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Alison Stieven-Taylor

Alison Stieven-Taylor

Alison Stieven-Taylor is an international commentator and journalist specialising in photography and specifically social documentary. She writes for various newspapers and magazines and publishes the blog Photojournalism Now. She has written two books, including Rock Chicks: The hottest female rockers from the 1960s to now (Second Edition, Rockpool Publishing, 2011). Presently a lecturer in journalism at Monash University, Alison is also writing her PhD on photography as social change. 

'Photography: Real and Imagined: An ambitious new exhibition at NGV' by Alison Stieven-Taylor

ABR Arts 24 October 2023
Photography has held humanity in its thrall since its nascent years. Celebrated and contested, the photograph is said to have inherent power, making it both a vital, and also dangerous, medium. This exceptional and ambitious new exhibition at the NGV, Photography: Real and Imagined, illuminates why we have an unwavering fascination. From the moment we enter ‘Light’ until exiting through ‘Dea ... (read more)

'Linda McCartney: Retrospective': A gateway into a private, inner world

ABR Arts 15 November 2021
As the author of Rock Chicks: The hottest female rockers from the 1960s to now (2011), I was excited to plunge back into the world of rock and roll to review the Linda McCartney retrospective that is currently showing at the Art Gallery of Ballarat. I’ve also written about Paul McCartney and John Lennon, so am quite familiar with these lads from Liverpool. ... (read more)

Alison Stieven-Taylor reviews 'Olive Cotton: A life in photography' by Helen Ennis

January–February 2020, no. 418 16 December 2019
A lover of photography since childhood, by the time Olive Cotton, who was born in Sydney in 1911, was in her twenties she was already creating the pictures that were to define her as one of Australia’s foremost women photographers, although this would not be acknowledged until the 1980s. Apart from the photographs she made, Cotton left little material trace of a life that spanned nine decades (s ... (read more)

Water (Queensland Art Gallery and Gallery of Modern Art)

ABR Arts 11 December 2019
Water. Life on earth can’t exist without it, but beyond the perfunctory, how often do we think about this essential element or about our relationship to it? This is the question at the heart of the blockbuster exhibition Water at the Queensland Gallery of Modern Art (QAGOMA). Through literal and allegorical renderings about water in its various incarnations, the exhibition invites contemplation ... (read more)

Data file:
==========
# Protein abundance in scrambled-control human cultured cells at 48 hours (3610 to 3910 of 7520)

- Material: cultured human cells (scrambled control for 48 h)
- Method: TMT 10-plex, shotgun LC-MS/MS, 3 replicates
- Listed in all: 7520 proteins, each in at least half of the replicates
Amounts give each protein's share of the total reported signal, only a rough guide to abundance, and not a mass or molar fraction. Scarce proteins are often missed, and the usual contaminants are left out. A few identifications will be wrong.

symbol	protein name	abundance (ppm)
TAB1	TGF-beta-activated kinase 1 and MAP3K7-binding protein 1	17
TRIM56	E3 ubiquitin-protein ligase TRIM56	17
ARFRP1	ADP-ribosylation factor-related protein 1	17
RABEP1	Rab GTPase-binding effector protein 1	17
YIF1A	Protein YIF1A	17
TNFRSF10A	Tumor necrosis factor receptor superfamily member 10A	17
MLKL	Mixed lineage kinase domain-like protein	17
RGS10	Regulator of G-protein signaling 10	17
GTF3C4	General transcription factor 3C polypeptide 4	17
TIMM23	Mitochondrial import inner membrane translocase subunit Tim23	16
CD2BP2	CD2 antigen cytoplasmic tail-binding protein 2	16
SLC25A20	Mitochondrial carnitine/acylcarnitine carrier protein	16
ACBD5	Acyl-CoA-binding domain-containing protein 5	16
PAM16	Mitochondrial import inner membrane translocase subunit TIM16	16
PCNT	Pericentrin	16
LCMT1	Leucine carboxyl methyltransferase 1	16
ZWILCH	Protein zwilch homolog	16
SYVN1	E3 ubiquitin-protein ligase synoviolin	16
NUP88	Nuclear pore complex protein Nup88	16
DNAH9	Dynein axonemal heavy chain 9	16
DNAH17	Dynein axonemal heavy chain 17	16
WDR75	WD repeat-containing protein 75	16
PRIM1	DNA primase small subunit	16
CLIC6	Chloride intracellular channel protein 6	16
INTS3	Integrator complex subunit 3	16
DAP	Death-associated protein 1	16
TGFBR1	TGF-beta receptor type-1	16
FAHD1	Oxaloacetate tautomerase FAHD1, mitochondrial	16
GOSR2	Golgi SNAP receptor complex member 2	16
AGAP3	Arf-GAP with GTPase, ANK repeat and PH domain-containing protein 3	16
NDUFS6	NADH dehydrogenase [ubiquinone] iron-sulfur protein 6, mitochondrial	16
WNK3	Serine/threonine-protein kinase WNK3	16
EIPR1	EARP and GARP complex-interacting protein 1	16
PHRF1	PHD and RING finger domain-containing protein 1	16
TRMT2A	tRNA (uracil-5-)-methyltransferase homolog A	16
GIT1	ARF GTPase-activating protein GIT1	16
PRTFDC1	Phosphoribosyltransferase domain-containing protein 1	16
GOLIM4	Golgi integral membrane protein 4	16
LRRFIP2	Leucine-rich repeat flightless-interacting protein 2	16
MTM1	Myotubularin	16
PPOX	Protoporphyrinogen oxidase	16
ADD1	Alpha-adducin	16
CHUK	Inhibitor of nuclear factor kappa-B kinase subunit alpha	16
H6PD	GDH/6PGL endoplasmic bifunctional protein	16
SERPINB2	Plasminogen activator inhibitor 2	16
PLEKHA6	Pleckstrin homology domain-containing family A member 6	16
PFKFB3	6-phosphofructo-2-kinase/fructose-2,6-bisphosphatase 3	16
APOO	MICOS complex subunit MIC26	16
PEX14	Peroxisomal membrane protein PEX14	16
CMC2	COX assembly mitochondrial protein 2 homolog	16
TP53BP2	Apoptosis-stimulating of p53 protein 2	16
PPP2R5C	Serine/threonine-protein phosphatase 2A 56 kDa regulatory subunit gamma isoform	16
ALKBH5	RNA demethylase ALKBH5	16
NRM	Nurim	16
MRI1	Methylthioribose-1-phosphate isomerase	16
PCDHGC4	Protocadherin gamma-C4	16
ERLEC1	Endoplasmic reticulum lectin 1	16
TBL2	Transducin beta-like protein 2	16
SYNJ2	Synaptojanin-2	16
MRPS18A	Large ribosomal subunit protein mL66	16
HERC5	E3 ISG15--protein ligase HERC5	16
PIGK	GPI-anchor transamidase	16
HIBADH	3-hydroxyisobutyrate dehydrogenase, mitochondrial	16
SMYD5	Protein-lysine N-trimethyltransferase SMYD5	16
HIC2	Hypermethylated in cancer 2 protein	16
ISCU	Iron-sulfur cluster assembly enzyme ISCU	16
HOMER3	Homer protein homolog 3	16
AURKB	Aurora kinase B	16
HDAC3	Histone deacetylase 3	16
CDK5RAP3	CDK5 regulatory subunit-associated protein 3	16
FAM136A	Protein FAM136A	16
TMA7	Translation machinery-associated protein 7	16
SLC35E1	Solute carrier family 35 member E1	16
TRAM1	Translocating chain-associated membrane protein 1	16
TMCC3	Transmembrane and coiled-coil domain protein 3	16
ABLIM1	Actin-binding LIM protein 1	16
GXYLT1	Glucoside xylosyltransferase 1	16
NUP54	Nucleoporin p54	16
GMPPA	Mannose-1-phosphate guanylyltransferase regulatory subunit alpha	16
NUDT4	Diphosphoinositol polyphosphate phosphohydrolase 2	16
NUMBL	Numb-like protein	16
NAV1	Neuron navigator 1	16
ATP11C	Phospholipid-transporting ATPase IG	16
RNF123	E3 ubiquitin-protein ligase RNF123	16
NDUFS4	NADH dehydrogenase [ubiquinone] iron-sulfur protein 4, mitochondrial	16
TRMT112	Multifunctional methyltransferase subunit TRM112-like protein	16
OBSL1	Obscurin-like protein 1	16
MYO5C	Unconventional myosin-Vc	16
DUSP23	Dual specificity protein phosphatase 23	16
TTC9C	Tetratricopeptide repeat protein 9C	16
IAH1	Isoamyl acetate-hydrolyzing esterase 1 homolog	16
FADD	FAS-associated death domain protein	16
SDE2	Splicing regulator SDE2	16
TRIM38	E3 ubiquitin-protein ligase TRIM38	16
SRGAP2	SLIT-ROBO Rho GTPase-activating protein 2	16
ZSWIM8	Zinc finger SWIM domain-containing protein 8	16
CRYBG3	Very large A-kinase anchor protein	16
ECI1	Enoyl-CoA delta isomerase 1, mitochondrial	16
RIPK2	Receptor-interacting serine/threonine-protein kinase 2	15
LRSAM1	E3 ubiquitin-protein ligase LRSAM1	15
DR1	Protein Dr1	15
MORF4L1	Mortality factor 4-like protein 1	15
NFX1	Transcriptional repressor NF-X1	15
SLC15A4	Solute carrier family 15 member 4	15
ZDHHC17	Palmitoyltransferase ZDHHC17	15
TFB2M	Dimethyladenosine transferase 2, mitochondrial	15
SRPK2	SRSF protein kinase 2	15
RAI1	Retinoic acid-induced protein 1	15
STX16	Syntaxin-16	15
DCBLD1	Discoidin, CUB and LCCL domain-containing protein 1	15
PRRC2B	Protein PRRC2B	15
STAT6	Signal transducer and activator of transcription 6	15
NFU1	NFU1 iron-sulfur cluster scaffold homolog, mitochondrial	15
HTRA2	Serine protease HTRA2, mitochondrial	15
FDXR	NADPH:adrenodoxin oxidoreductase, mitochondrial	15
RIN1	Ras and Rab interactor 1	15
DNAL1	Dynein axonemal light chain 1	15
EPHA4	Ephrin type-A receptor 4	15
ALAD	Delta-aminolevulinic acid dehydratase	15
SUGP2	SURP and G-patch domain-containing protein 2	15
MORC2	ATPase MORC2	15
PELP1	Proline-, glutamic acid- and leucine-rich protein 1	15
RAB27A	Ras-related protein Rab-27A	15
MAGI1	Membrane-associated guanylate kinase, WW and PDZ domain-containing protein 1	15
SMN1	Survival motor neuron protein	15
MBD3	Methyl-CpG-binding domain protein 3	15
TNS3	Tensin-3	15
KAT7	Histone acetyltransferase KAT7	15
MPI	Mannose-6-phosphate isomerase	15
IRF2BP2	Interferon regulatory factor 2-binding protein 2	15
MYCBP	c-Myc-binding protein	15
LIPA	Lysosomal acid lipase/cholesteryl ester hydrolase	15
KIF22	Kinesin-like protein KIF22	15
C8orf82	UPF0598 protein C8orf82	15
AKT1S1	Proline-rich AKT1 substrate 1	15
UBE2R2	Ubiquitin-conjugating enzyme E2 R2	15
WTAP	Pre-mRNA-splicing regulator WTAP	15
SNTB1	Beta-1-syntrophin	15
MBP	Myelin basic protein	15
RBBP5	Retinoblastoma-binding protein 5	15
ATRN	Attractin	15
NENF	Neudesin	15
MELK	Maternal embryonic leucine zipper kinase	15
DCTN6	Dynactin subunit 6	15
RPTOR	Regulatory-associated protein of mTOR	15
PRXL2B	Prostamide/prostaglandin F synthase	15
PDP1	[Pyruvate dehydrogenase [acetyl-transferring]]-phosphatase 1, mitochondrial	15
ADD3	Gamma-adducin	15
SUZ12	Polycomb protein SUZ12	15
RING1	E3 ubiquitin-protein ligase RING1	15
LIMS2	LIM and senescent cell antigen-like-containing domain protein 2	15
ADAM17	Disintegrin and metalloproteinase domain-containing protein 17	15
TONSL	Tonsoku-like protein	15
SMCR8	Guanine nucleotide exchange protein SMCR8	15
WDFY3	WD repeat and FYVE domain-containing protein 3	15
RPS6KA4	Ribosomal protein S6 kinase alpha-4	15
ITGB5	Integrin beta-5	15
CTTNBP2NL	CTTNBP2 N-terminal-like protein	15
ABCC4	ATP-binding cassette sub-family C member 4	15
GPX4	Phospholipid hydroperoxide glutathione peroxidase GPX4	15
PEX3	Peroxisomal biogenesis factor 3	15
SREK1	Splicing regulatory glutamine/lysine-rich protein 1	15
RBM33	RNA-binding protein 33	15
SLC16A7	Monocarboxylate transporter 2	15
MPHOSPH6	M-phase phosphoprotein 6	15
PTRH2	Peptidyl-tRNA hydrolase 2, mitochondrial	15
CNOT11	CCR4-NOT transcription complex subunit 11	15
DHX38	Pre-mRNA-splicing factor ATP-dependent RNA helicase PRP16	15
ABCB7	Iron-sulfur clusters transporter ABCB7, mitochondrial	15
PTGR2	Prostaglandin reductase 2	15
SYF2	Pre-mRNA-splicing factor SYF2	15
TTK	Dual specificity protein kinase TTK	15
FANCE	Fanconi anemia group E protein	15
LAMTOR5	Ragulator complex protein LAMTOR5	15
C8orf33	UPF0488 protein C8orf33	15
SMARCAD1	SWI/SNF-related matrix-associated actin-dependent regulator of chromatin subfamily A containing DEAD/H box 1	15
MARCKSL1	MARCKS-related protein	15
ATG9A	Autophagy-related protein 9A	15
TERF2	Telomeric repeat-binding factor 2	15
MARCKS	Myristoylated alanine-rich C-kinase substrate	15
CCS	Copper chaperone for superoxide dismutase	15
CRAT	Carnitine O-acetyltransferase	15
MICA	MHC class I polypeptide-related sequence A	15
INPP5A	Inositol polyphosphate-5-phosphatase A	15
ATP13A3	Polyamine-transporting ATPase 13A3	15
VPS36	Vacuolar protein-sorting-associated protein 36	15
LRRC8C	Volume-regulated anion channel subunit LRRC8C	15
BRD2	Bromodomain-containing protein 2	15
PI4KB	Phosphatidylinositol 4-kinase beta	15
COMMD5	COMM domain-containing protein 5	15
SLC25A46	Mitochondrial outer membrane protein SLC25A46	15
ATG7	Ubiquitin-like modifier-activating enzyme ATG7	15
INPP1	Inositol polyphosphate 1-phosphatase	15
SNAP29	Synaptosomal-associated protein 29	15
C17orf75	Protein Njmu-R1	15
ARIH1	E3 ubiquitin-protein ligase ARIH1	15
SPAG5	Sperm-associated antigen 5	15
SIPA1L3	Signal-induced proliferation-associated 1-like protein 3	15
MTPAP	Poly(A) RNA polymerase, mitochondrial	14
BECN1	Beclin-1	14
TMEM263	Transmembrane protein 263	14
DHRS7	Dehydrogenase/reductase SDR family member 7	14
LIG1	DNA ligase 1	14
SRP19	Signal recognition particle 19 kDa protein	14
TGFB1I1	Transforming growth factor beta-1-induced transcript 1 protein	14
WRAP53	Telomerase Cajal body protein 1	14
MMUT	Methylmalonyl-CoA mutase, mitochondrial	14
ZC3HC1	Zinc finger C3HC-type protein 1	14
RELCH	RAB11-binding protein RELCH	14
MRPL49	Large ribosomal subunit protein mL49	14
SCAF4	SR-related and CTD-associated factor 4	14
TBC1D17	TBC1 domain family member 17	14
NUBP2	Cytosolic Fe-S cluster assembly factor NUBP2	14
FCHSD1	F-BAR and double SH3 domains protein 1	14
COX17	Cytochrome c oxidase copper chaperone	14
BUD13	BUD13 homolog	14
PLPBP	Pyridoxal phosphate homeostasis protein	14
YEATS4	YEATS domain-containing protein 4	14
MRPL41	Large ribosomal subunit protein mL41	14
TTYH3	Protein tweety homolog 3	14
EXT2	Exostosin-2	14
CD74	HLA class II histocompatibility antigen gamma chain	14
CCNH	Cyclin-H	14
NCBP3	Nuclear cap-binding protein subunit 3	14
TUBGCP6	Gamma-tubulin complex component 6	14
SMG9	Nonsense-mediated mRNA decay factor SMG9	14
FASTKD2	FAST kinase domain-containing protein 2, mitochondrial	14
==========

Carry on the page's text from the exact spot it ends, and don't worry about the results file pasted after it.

Civilization: The Way We Live Now (National Gallery of Victoria)

ABR Arts 16 September 2019
In the age of the image, photography being omnipresent, what can pictures tell us about ourselves as individuals and about the human race? What does an image of the constructed world reveal about our relationship to one another? Does our pursuit of tomorrow render the present expendable? Has avariciousness, the lust for the new, for more of everything, consumed the consumer? Are our ever-expanding ... (read more)

Juno Gemes: The Quiet Activist, A Survey Exhibition 1979–2019

ABR Arts 15 May 2019
In some ways, the title of this forty-year survey is at odds with Juno Gemes herself. There is nothing quiet about Gemes’s vision or her passion for telling stories that challenge preconceptions and cultural norms. Perhaps where the notion of ‘quiet’ comes from is in her subtle narratives, which are wrapped in concepts of the ordinary. Then there are images that leave no doubt about the arti ... (read more)

Ballenesque, Roger Ballen: A Retrospective (GAGPROJECTS/Adelaide Festival)

ABR Arts 05 March 2019
Roger Ballen’s art is not for the faint-hearted; it is confronting, haunting, and at times repellent. It is also fascinating, brilliant, and jaw-dropping. These images seethe with malodorous discontent, menace, and psychosis. The best way to experience his photographs is to surrender and resist the desire to read the images literally, for it is in the hidden recesses of the imagination that Ball ... (read more)

Alison Stieven-Taylor reviews 'Visualising Human Rights' edited by Jane Lydon

March 2019, no. 409 22 February 2019
How do you visually portray a concept like human rights? Much of the scholarship around this question focuses on the idea that to understand what human rights might look like, we have to visualise life without them. Historically, photography has played a significant role in exposing violations of human rights to a mass audience. Images of King Leopold of Belgium’s vicious rule of the Congo in th ... (read more)

David Goldblatt: Photographs 1948–2018 (Museum of Contemporary Art)

ABR Arts 13 November 2018
Perhaps the best way to influence the thoughts of another is to do so without intent. South African photographer David Goldblatt once said he did not believe that ‘any photograph of mine would ever influence anybody in the slightest degree’. Yet his photographs of his country’s apartheid era reach down into the very heart of human existence to invite us to look at ourselves, at our values, a ... (read more)